Thailand protesters drench police headquarters with paint

Thousands of protesters in Thailand have converged on the police headquarters in Bangkok, defacing the building a day after violent protests left dozens injured.

Angered by the government's decision to reject a constitutional reform proposal - a key demand of protesters - and alleged police violence, demonstrators hurled buckets of colourful paint and sprayed graffiti on the Royal Thai Police headquarters' building facade.

Police barricaded themselves inside the station and did not intervene.

Thailand has been rocked by student-led protests for months, with protesters demanding constitutional reforms, the removal of the country's Prime Minister and changes to the monarchy.

On Tuesday, Thailand experienced its most violent protests in months as protesters clashed with police officials.

At least 40 people were injured as protesters hurled smoke bombs and bags of paint at police, who retaliated with water cannon and tear-gas solution.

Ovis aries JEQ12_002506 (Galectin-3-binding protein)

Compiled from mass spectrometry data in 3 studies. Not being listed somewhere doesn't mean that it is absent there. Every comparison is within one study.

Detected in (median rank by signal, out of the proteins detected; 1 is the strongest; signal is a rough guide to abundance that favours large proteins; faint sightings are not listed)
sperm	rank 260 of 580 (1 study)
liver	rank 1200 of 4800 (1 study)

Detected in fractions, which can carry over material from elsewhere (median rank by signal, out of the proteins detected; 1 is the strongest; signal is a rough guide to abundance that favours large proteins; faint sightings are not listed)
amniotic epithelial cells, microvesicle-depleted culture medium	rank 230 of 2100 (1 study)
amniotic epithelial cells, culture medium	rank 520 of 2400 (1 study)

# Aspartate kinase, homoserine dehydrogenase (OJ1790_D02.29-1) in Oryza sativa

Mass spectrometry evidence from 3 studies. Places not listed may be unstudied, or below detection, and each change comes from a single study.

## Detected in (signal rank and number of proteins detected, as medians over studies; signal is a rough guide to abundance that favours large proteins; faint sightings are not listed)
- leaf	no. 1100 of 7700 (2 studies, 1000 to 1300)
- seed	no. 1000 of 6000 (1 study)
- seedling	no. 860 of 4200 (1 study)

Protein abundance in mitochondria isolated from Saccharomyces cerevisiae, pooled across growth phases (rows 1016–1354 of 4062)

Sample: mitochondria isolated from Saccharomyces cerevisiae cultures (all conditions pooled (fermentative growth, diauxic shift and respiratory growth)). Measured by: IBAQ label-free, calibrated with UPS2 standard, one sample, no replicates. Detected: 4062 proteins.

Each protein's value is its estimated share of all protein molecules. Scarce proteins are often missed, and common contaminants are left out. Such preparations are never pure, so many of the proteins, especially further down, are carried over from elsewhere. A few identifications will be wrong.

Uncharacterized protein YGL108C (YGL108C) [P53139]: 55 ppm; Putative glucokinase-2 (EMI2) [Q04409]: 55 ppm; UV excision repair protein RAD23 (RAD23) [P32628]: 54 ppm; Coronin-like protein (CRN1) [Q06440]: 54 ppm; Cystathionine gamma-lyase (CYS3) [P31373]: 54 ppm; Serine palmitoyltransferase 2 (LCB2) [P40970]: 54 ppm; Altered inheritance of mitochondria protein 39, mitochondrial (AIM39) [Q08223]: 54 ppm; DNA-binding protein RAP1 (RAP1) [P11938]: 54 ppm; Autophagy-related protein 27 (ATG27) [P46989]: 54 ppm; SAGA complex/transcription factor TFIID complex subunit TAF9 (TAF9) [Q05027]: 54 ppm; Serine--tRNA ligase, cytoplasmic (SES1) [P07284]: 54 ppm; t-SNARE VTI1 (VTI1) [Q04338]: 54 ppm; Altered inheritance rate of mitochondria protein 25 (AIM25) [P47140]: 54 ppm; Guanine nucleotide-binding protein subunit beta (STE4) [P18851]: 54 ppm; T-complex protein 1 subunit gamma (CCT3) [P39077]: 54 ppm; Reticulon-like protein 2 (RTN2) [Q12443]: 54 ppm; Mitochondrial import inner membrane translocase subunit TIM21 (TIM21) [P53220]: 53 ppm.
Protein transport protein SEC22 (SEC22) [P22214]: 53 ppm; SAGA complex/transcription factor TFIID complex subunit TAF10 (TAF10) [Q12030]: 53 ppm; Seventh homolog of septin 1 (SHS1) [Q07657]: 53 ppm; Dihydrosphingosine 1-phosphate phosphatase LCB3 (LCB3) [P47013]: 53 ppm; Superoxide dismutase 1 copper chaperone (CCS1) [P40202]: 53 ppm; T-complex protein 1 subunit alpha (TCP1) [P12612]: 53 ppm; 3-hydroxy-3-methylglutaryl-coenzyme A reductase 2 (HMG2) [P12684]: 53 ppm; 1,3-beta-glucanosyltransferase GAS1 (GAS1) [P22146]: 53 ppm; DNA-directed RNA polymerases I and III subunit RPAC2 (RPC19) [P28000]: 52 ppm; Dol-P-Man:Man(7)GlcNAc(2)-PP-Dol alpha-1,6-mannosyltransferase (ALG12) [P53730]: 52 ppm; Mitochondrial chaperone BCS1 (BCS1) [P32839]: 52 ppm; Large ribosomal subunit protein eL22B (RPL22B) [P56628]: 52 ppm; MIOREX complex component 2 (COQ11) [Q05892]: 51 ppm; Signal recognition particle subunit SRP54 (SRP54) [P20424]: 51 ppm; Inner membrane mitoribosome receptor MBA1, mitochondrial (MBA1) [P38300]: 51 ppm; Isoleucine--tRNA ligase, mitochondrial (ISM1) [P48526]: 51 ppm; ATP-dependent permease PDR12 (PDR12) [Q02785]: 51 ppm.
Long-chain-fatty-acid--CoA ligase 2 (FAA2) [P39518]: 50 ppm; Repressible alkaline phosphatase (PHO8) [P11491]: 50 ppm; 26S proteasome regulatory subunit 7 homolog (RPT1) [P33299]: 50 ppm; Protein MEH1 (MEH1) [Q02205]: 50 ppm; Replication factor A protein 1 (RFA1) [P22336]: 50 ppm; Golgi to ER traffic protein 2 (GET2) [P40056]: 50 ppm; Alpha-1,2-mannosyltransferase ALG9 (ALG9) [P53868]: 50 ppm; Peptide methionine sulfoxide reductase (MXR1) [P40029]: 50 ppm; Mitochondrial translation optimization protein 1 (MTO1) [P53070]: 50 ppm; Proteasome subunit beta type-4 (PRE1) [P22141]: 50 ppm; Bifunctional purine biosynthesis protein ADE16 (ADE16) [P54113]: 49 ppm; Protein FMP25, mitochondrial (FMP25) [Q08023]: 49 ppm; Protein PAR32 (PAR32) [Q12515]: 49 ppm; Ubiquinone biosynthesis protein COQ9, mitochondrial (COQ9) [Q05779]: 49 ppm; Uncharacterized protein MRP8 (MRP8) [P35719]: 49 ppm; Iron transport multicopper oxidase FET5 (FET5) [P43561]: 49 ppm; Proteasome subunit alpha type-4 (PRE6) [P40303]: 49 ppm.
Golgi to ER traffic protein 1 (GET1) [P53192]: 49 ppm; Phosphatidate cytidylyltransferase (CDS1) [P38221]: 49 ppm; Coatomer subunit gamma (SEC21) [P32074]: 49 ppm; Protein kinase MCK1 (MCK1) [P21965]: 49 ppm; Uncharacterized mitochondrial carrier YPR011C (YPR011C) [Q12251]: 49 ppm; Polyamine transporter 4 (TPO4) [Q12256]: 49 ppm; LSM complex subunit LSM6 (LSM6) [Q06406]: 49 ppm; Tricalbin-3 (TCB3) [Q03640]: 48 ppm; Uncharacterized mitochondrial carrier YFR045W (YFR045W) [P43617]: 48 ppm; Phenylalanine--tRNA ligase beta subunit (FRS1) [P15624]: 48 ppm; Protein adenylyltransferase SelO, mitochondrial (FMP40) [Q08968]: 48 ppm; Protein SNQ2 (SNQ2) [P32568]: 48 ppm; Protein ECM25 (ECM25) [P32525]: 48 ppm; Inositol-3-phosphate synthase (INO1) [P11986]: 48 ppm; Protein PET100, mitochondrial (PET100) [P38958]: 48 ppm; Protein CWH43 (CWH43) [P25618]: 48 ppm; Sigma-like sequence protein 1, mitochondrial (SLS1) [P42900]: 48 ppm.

Protesters had been attempting to reach the country's parliament where lawmakers were debating possible changes to the constitution, including a controversial proposal by civil group the Internet Dialogue on Law Reform (iLaw) which many protesters supported.

Their proposal called for a more transparent and democratic government, and reforms that would ensure only an elected MP could become prime minister. Thailand has a system where its parliament can nominate a non-elected person as PM.

On Wednesday evening, that proposal was rejected, prompting renewed protests.

"We came here solely because of our anger," one of the protest leaders, Panusaya "Rung" Sithijirawattanakul, told news agency Reuters.

Protesters threw glass bottles over the walls of the police headquarters, which was barricaded with concrete blocks and razor wire.

Others sprayed anti-royal slogans on walls, and defaced a pedestal which bore a picture of Thailand's Queen Mother Sirikit, though her portrait was left untouched.

Giant inflatable rubber ducks also made an appearance - they first popped up on Tuesday and were used as shields against water cannon.

By Thursday morning, the police headquarters had been painted white, leaving few traces of the previous night's demonstration, but the protesters have already vowed to return, with another rally scheduled for next week.